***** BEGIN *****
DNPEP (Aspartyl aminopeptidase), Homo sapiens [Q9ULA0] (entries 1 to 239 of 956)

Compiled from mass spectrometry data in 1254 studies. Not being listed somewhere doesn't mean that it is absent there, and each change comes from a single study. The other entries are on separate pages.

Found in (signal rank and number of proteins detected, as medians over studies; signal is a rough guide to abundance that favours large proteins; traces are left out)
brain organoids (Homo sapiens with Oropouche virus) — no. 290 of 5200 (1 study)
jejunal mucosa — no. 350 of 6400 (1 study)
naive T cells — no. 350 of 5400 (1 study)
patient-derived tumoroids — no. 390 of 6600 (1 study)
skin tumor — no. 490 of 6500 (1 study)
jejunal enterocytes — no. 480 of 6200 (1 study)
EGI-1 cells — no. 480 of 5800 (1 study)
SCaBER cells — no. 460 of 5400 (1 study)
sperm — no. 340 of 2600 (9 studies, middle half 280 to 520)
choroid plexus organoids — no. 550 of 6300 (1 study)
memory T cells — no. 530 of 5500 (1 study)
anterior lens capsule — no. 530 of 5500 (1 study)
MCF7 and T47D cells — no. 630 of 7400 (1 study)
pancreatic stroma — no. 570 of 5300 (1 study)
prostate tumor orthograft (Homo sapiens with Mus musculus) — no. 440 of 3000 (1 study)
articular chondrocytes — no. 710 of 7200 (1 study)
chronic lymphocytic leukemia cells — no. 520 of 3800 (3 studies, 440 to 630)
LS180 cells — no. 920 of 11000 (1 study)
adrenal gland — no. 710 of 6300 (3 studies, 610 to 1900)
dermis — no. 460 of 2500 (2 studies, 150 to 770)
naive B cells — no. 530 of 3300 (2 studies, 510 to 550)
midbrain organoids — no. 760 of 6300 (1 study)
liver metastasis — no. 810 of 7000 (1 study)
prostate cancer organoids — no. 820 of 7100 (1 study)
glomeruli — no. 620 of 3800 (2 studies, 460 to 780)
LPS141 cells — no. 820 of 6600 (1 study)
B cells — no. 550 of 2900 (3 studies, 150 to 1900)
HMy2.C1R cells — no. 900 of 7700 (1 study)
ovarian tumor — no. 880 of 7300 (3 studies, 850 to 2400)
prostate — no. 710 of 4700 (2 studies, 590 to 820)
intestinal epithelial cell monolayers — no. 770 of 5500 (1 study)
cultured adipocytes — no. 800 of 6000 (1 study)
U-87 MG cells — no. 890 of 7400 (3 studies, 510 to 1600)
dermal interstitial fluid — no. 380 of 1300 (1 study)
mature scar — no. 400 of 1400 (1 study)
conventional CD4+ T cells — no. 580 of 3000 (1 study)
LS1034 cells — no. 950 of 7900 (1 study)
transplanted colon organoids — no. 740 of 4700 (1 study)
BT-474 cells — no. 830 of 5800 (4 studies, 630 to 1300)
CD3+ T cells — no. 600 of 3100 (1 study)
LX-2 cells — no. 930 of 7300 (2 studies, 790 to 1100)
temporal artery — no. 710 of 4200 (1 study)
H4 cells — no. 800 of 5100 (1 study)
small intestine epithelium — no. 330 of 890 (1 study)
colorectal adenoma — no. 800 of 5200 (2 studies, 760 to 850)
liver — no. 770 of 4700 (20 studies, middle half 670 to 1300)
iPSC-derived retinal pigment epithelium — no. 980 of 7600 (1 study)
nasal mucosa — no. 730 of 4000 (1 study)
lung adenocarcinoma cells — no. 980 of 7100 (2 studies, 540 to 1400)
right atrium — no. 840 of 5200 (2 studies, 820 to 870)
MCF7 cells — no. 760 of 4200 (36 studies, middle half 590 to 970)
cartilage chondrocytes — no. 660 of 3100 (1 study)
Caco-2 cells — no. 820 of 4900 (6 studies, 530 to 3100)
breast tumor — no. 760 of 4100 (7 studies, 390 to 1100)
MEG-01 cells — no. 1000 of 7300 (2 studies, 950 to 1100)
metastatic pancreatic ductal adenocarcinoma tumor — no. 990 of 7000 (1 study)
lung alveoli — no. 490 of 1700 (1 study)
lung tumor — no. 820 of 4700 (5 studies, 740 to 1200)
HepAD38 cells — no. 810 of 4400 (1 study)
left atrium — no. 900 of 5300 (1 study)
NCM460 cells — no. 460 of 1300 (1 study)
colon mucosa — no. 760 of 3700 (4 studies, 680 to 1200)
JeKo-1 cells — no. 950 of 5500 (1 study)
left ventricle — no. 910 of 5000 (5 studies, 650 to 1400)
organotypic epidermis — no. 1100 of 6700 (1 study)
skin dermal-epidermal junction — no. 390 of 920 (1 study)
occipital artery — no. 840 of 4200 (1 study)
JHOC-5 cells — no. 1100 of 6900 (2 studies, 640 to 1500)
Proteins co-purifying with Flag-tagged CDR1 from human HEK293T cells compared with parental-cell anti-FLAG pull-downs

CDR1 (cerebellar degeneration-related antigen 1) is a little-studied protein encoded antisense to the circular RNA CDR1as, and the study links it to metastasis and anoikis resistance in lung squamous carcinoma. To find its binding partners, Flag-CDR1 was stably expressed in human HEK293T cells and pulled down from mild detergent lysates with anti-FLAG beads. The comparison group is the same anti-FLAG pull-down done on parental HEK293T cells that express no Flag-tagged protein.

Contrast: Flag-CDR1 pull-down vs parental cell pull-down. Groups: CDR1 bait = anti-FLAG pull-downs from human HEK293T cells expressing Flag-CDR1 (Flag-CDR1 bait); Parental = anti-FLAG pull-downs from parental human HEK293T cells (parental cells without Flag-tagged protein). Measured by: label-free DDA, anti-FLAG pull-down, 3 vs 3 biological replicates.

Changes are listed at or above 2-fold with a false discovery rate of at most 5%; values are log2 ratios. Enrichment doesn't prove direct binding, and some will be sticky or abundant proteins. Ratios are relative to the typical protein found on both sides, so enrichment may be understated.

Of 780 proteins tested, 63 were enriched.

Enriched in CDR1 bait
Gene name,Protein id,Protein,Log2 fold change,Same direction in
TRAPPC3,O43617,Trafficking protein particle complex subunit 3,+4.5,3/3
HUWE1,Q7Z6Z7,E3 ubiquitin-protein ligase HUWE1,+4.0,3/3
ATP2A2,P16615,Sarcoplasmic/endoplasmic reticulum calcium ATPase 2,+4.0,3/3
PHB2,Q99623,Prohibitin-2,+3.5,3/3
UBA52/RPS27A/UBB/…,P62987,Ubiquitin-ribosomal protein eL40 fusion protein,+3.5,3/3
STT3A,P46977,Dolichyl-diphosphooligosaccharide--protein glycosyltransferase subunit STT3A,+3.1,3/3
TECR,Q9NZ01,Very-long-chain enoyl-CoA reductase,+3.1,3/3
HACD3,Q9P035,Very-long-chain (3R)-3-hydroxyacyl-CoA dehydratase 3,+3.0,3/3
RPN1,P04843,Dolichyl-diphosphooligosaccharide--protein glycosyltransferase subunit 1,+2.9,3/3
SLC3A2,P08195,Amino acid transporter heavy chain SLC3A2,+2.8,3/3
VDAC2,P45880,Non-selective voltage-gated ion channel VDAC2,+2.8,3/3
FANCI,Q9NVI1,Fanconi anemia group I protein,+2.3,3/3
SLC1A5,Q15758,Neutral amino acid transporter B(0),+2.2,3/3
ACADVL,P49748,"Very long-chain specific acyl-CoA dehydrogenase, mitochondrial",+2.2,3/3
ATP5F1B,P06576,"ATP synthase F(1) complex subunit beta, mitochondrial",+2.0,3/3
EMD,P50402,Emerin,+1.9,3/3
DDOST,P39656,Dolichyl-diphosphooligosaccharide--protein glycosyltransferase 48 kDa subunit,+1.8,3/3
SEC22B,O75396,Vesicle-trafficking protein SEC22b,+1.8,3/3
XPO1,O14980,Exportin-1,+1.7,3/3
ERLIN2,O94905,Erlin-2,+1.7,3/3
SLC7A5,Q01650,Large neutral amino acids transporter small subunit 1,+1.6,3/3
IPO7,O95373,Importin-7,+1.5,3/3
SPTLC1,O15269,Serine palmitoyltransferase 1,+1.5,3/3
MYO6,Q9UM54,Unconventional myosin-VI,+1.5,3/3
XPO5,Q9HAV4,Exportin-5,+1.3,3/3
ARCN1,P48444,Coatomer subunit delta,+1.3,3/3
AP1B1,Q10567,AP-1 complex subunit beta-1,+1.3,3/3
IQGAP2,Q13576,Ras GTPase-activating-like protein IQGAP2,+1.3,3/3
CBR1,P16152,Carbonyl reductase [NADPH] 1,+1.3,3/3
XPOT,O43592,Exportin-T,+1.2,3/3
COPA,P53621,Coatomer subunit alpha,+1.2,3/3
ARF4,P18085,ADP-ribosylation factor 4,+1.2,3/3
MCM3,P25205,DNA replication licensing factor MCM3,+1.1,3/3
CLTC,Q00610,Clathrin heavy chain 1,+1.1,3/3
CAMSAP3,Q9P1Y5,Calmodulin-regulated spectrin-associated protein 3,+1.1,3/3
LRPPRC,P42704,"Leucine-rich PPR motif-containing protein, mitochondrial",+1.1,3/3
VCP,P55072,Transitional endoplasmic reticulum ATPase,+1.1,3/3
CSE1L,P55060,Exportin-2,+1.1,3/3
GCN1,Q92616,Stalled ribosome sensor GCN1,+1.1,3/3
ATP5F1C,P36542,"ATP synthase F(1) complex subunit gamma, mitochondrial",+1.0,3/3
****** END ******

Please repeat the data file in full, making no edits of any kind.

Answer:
DNPEP (Aspartyl aminopeptidase), Homo sapiens [Q9ULA0] (entries 1 to 239 of 956)

Compiled from mass spectrometry data in 1254 studies. Not being listed somewhere doesn't mean that it is absent there, and each change comes from a single study. The other entries are on separate pages.

Found in (signal rank and number of proteins detected, as medians over studies; signal is a rough guide to abundance that favours large proteins; traces are left out)
brain organoids (Homo sapiens with Oropouche virus) — no. 290 of 5200 (1 study)
jejunal mucosa — no. 350 of 6400 (1 study)
naive T cells — no. 350 of 5400 (1 study)
patient-derived tumoroids — no. 390 of 6600 (1 study)
skin tumor — no. 490 of 6500 (1 study)
jejunal enterocytes — no. 480 of 6200 (1 study)
EGI-1 cells — no. 480 of 5800 (1 study)
SCaBER cells — no. 460 of 5400 (1 study)
sperm — no. 340 of 2600 (9 studies, middle half 280 to 520)
choroid plexus organoids — no. 550 of 6300 (1 study)
memory T cells — no. 530 of 5500 (1 study)
anterior lens capsule — no. 530 of 5500 (1 study)
MCF7 and T47D cells — no. 630 of 7400 (1 study)
pancreatic stroma — no. 570 of 5300 (1 study)
prostate tumor orthograft (Homo sapiens with Mus musculus) — no. 440 of 3000 (1 study)
articular chondrocytes — no. 710 of 7200 (1 study)
chronic lymphocytic leukemia cells — no. 520 of 3800 (3 studies, 440 to 630)
LS180 cells — no. 920 of 11000 (1 study)
adrenal gland — no. 710 of 6300 (3 studies, 610 to 1900)
dermis — no. 460 of 2500 (2 studies, 150 to 770)
naive B cells — no. 530 of 3300 (2 studies, 510 to 550)
midbrain organoids — no. 760 of 6300 (1 study)
liver metastasis — no. 810 of 7000 (1 study)
prostate cancer organoids — no. 820 of 7100 (1 study)
glomeruli — no. 620 of 3800 (2 studies, 460 to 780)
LPS141 cells — no. 820 of 6600 (1 study)
B cells — no. 550 of 2900 (3 studies, 150 to 1900)
HMy2.C1R cells — no. 900 of 7700 (1 study)
ovarian tumor — no. 880 of 7300 (3 studies, 850 to 2400)
prostate — no. 710 of 4700 (2 studies, 590 to 820)
intestinal epithelial cell monolayers — no. 770 of 5500 (1 study)
cultured adipocytes — no. 800 of 6000 (1 study)
U-87 MG cells — no. 890 of 7400 (3 studies, 510 to 1600)
dermal interstitial fluid — no. 380 of 1300 (1 study)
mature scar — no. 400 of 1400 (1 study)
conventional CD4+ T cells — no. 580 of 3000 (1 study)
LS1034 cells — no. 950 of 7900 (1 study)
transplanted colon organoids — no. 740 of 4700 (1 study)
BT-474 cells — no. 830 of 5800 (4 studies, 630 to 1300)
CD3+ T cells — no. 600 of 3100 (1 study)
LX-2 cells — no. 930 of 7300 (2 studies, 790 to 1100)
temporal artery — no. 710 of 4200 (1 study)
H4 cells — no. 800 of 5100 (1 study)
small intestine epithelium — no. 330 of 890 (1 study)
colorectal adenoma — no. 800 of 5200 (2 studies, 760 to 850)
liver — no. 770 of 4700 (20 studies, middle half 670 to 1300)
iPSC-derived retinal pigment epithelium — no. 980 of 7600 (1 study)
nasal mucosa — no. 730 of 4000 (1 study)
lung adenocarcinoma cells — no. 980 of 7100 (2 studies, 540 to 1400)
right atrium — no. 840 of 5200 (2 studies, 820 to 870)
MCF7 cells — no. 760 of 4200 (36 studies, middle half 590 to 970)
cartilage chondrocytes — no. 660 of 3100 (1 study)
Caco-2 cells — no. 820 of 4900 (6 studies, 530 to 3100)
breast tumor — no. 760 of 4100 (7 studies, 390 to 1100)
MEG-01 cells — no. 1000 of 7300 (2 studies, 950 to 1100)
metastatic pancreatic ductal adenocarcinoma tumor — no. 990 of 7000 (1 study)
lung alveoli — no. 490 of 1700 (1 study)
lung tumor — no. 820 of 4700 (5 studies, 740 to 1200)
HepAD38 cells — no. 810 of 4400 (1 study)
left atrium — no. 900 of 5300 (1 study)
NCM460 cells — no. 460 of 1300 (1 study)
colon mucosa — no. 760 of 3700 (4 studies, 680 to 1200)
JeKo-1 cells — no. 950 of 5500 (1 study)
left ventricle — no. 910 of 5000 (5 studies, 650 to 1400)
organotypic epidermis — no. 1100 of 6700 (1 study)
skin dermal-epidermal junction — no. 390 of 920 (1 study)
occipital artery — no. 840 of 4200 (1 study)
JHOC-5 cells — no. 1100 of 6900 (2 studies, 640 to 1500)
Proteins co-purifying with Flag-tagged CDR1 from human HEK293T cells compared with parental-cell anti-FLAG pull-downs

CDR1 (cerebellar degeneration-related antigen 1) is a little-studied protein encoded antisense to the circular RNA CDR1as, and the study links it to metastasis and anoikis resistance in lung squamous carcinoma. To find its binding partners, Flag-CDR1 was stably expressed in human HEK293T cells and pulled down from mild detergent lysates with anti-FLAG beads. The comparison group is the same anti-FLAG pull-down done on parental HEK293T cells that express no Flag-tagged protein.

Contrast: Flag-CDR1 pull-down vs parental cell pull-down. Groups: CDR1 bait = anti-FLAG pull-downs from human HEK293T cells expressing Flag-CDR1 (Flag-CDR1 bait); Parental = anti-FLAG pull-downs from parental human HEK293T cells (parental cells without Flag-tagged protein). Measured by: label-free DDA, anti-FLAG pull-down, 3 vs 3 biological replicates.

Changes are listed at or above 2-fold with a false discovery rate of at most 5%; values are log2 ratios. Enrichment doesn't prove direct binding, and some will be sticky or abundant proteins. Ratios are relative to the typical protein found on both sides, so enrichment may be understated.

Of 780 proteins tested, 63 were enriched.

Enriched in CDR1 bait
Gene name,Protein id,Protein,Log2 fold change,Same direction in
TRAPPC3,O43617,Trafficking protein particle complex subunit 3,+4.5,3/3
HUWE1,Q7Z6Z7,E3 ubiquitin-protein ligase HUWE1,+4.0,3/3
ATP2A2,P16615,Sarcoplasmic/endoplasmic reticulum calcium ATPase 2,+4.0,3/3
PHB2,Q99623,Prohibitin-2,+3.5,3/3
UBA52/RPS27A/UBB/…,P62987,Ubiquitin-ribosomal protein eL40 fusion protein,+3.5,3/3
STT3A,P46977,Dolichyl-diphosphooligosaccharide--protein glycosyltransferase subunit STT3A,+3.1,3/3
TECR,Q9NZ01,Very-long-chain enoyl-CoA reductase,+3.1,3/3
HACD3,Q9P035,Very-long-chain (3R)-3-hydroxyacyl-CoA dehydratase 3,+3.0,3/3
RPN1,P04843,Dolichyl-diphosphooligosaccharide--protein glycosyltransferase subunit 1,+2.9,3/3
SLC3A2,P08195,Amino acid transporter heavy chain SLC3A2,+2.8,3/3
VDAC2,P45880,Non-selective voltage-gated ion channel VDAC2,+2.8,3/3
FANCI,Q9NVI1,Fanconi anemia group I protein,+2.3,3/3
SLC1A5,Q15758,Neutral amino acid transporter B(0),+2.2,3/3
ACADVL,P49748,"Very long-chain specific acyl-CoA dehydrogenase, mitochondrial",+2.2,3/3
ATP5F1B,P06576,"ATP synthase F(1) complex subunit beta, mitochondrial",+2.0,3/3
EMD,P50402,Emerin,+1.9,3/3
DDOST,P39656,Dolichyl-diphosphooligosaccharide--protein glycosyltransferase 48 kDa subunit,+1.8,3/3
SEC22B,O75396,Vesicle-trafficking protein SEC22b,+1.8,3/3
XPO1,O14980,Exportin-1,+1.7,3/3
ERLIN2,O94905,Erlin-2,+1.7,3/3
SLC7A5,Q01650,Large neutral amino acids transporter small subunit 1,+1.6,3/3
IPO7,O95373,Importin-7,+1.5,3/3
SPTLC1,O15269,Serine palmitoyltransferase 1,+1.5,3/3
MYO6,Q9UM54,Unconventional myosin-VI,+1.5,3/3
XPO5,Q9HAV4,Exportin-5,+1.3,3/3
ARCN1,P48444,Coatomer subunit delta,+1.3,3/3
AP1B1,Q10567,AP-1 complex subunit beta-1,+1.3,3/3
IQGAP2,Q13576,Ras GTPase-activating-like protein IQGAP2,+1.3,3/3
CBR1,P16152,Carbonyl reductase [NADPH] 1,+1.3,3/3
XPOT,O43592,Exportin-T,+1.2,3/3
COPA,P53621,Coatomer subunit alpha,+1.2,3/3
ARF4,P18085,ADP-ribosylation factor 4,+1.2,3/3
MCM3,P25205,DNA replication licensing factor MCM3,+1.1,3/3
CLTC,Q00610,Clathrin heavy chain 1,+1.1,3/3
CAMSAP3,Q9P1Y5,Calmodulin-regulated spectrin-associated protein 3,+1.1,3/3
LRPPRC,P42704,"Leucine-rich PPR motif-containing protein, mitochondrial",+1.1,3/3
VCP,P55072,Transitional endoplasmic reticulum ATPase,+1.1,3/3
CSE1L,P55060,Exportin-2,+1.1,3/3
GCN1,Q92616,Stalled ribosome sensor GCN1,+1.1,3/3
ATP5F1C,P36542,"ATP synthase F(1) complex subunit gamma, mitochondrial",+1.0,3/3